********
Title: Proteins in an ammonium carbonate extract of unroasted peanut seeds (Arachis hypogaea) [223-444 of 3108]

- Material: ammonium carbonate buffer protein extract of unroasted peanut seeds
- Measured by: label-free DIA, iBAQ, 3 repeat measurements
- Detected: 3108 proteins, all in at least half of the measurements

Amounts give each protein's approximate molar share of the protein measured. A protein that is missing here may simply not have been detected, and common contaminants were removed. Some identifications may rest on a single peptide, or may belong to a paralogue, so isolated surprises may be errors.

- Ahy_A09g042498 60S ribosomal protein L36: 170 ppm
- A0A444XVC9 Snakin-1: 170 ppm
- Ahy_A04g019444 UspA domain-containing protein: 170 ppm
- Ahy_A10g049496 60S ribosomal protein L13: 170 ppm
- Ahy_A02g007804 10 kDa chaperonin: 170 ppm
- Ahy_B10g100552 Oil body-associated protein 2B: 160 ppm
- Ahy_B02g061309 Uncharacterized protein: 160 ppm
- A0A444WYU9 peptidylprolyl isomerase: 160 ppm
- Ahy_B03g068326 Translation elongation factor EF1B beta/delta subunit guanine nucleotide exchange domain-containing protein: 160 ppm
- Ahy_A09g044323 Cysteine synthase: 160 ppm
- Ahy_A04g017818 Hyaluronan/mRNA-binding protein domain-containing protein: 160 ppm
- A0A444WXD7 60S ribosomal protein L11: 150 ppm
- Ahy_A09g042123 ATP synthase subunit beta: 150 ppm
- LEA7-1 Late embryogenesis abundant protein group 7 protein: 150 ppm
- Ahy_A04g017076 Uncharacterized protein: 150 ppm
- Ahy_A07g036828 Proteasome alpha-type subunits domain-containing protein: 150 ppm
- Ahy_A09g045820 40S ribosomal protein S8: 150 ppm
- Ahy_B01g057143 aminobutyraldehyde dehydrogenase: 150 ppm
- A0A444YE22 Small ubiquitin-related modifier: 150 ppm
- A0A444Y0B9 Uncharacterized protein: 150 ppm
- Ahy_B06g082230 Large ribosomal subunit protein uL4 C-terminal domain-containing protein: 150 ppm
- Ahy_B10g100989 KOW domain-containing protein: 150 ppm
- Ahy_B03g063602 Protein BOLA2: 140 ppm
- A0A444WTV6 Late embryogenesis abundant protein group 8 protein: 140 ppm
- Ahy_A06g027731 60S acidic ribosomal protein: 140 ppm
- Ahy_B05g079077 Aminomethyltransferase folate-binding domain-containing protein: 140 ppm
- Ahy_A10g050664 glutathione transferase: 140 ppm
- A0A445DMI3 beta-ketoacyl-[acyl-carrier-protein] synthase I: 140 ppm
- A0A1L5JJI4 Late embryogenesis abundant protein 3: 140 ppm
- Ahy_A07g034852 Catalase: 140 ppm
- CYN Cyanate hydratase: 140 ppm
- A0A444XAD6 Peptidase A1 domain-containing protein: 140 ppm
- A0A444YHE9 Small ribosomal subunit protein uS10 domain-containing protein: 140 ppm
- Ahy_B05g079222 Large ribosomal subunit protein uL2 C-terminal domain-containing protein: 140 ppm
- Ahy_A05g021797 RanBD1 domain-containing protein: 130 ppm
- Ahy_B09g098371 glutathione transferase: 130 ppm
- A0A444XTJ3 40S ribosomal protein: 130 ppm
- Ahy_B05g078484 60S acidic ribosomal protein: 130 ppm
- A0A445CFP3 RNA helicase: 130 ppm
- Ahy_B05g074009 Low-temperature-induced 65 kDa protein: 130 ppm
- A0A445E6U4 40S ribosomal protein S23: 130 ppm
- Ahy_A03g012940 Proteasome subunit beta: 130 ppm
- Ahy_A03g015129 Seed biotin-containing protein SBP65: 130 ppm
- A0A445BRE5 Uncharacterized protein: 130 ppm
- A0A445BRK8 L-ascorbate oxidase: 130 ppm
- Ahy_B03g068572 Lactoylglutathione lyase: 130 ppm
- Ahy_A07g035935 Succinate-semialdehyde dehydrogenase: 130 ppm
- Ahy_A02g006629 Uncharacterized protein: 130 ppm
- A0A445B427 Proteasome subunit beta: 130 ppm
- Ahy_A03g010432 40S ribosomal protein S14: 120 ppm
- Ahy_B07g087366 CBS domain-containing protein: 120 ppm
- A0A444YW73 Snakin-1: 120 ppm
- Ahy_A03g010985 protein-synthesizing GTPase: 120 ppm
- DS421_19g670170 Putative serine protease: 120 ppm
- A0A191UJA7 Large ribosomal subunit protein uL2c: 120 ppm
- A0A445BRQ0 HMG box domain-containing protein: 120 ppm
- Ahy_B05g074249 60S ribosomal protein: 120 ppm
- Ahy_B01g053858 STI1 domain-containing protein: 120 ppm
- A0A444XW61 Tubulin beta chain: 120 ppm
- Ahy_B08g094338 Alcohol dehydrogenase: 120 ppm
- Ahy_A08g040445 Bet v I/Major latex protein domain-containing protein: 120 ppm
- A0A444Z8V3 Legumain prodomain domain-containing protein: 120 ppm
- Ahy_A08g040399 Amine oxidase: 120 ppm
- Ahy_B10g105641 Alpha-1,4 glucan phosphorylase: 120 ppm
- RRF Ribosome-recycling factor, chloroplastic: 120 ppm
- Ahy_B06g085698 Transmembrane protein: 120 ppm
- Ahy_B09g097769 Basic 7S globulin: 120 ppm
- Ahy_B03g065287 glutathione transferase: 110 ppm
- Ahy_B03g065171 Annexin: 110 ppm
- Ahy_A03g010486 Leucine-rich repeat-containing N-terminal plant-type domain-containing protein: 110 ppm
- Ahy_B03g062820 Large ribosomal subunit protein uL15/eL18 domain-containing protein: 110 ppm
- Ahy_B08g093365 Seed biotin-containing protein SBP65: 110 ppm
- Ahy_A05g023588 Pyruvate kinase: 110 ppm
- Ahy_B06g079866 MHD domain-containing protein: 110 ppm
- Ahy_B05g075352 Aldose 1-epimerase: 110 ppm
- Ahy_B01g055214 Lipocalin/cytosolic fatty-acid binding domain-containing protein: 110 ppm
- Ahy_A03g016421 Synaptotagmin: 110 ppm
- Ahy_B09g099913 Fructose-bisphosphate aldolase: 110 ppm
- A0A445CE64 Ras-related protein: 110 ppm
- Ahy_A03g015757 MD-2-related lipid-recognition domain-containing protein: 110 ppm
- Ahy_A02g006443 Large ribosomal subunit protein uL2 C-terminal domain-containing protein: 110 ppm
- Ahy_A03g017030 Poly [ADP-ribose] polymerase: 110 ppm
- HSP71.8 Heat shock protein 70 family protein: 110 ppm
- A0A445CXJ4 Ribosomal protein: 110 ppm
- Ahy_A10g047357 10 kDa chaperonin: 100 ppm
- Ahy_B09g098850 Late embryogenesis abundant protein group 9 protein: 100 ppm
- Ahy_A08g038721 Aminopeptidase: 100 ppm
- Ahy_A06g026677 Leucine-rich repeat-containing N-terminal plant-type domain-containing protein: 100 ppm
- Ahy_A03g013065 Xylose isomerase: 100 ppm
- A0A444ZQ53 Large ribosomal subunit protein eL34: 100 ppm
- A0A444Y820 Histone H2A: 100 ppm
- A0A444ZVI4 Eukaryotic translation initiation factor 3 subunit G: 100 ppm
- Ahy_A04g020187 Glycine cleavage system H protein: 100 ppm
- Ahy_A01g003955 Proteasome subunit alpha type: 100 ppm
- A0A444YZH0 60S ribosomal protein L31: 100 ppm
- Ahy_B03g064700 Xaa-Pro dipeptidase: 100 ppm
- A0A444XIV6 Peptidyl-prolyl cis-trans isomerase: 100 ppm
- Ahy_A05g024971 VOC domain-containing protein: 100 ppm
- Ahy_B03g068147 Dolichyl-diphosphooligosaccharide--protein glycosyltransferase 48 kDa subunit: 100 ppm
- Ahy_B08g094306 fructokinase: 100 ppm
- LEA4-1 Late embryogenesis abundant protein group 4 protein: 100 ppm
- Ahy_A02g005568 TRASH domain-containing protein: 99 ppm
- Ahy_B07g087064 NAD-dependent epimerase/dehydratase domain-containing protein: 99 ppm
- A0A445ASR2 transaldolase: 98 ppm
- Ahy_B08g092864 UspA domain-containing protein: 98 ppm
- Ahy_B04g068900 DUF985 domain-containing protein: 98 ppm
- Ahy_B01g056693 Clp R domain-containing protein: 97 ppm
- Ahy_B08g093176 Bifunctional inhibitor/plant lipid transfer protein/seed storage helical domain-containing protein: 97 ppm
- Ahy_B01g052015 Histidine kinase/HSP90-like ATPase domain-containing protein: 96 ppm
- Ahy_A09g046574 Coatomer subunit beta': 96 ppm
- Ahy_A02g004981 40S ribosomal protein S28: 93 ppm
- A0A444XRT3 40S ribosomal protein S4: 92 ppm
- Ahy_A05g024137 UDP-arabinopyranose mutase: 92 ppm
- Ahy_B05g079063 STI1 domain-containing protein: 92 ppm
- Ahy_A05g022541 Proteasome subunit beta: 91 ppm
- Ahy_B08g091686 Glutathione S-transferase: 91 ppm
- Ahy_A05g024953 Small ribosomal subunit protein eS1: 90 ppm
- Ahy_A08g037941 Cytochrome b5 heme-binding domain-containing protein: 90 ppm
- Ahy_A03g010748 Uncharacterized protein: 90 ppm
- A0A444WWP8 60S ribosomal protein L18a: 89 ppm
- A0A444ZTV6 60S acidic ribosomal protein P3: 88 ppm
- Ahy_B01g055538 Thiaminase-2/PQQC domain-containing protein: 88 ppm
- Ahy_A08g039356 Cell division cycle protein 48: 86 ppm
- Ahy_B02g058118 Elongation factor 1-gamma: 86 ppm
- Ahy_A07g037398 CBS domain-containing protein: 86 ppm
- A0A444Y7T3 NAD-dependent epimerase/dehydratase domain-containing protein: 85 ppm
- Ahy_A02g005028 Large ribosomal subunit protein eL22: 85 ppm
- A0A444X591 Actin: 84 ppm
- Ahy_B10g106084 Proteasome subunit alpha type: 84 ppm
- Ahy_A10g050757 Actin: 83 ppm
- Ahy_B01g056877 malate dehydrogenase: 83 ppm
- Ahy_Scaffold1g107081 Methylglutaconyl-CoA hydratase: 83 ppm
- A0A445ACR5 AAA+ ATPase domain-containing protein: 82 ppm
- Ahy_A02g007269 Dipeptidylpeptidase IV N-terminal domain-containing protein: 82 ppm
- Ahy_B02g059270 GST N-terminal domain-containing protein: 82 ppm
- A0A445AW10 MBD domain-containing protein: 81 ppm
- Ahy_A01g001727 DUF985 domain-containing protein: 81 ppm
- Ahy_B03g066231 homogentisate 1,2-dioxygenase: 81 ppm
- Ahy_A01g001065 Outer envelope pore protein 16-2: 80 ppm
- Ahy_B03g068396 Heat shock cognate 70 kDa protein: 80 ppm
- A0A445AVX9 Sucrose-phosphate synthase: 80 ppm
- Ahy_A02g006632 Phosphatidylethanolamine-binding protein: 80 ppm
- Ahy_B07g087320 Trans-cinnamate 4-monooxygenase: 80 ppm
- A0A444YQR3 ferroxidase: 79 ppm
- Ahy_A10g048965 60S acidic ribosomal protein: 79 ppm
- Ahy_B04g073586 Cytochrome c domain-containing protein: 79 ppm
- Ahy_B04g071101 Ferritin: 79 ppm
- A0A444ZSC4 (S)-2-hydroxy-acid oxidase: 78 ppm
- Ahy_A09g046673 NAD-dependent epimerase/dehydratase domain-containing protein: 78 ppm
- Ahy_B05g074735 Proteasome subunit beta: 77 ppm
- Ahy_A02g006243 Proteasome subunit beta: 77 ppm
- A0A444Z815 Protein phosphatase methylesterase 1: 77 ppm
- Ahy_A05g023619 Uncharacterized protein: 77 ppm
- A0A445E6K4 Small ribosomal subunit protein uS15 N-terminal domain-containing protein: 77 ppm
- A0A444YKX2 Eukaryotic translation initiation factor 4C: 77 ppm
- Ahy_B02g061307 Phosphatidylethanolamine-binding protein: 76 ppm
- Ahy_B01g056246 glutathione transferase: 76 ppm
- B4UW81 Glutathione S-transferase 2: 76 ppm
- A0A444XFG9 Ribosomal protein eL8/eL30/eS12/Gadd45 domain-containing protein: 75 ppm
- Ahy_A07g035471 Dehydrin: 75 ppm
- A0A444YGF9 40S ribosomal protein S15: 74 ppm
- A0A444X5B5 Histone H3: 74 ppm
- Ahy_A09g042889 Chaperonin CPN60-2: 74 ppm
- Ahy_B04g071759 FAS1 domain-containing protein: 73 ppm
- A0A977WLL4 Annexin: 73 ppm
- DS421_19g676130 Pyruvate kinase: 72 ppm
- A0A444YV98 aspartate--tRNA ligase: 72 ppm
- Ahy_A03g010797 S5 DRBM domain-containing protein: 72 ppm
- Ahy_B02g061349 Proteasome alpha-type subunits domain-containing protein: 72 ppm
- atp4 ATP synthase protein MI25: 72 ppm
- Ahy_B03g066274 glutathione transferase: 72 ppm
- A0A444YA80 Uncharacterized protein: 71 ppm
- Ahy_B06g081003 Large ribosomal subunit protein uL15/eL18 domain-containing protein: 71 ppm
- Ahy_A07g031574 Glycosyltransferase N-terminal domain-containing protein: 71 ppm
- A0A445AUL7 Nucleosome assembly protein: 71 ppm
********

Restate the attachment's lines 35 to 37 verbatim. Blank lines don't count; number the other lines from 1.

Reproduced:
- Ahy_A07g034852 Catalase: 140 ppm
- CYN Cyanate hydratase: 140 ppm
- A0A444XAD6 Peptidase A1 domain-containing protein: 140 ppm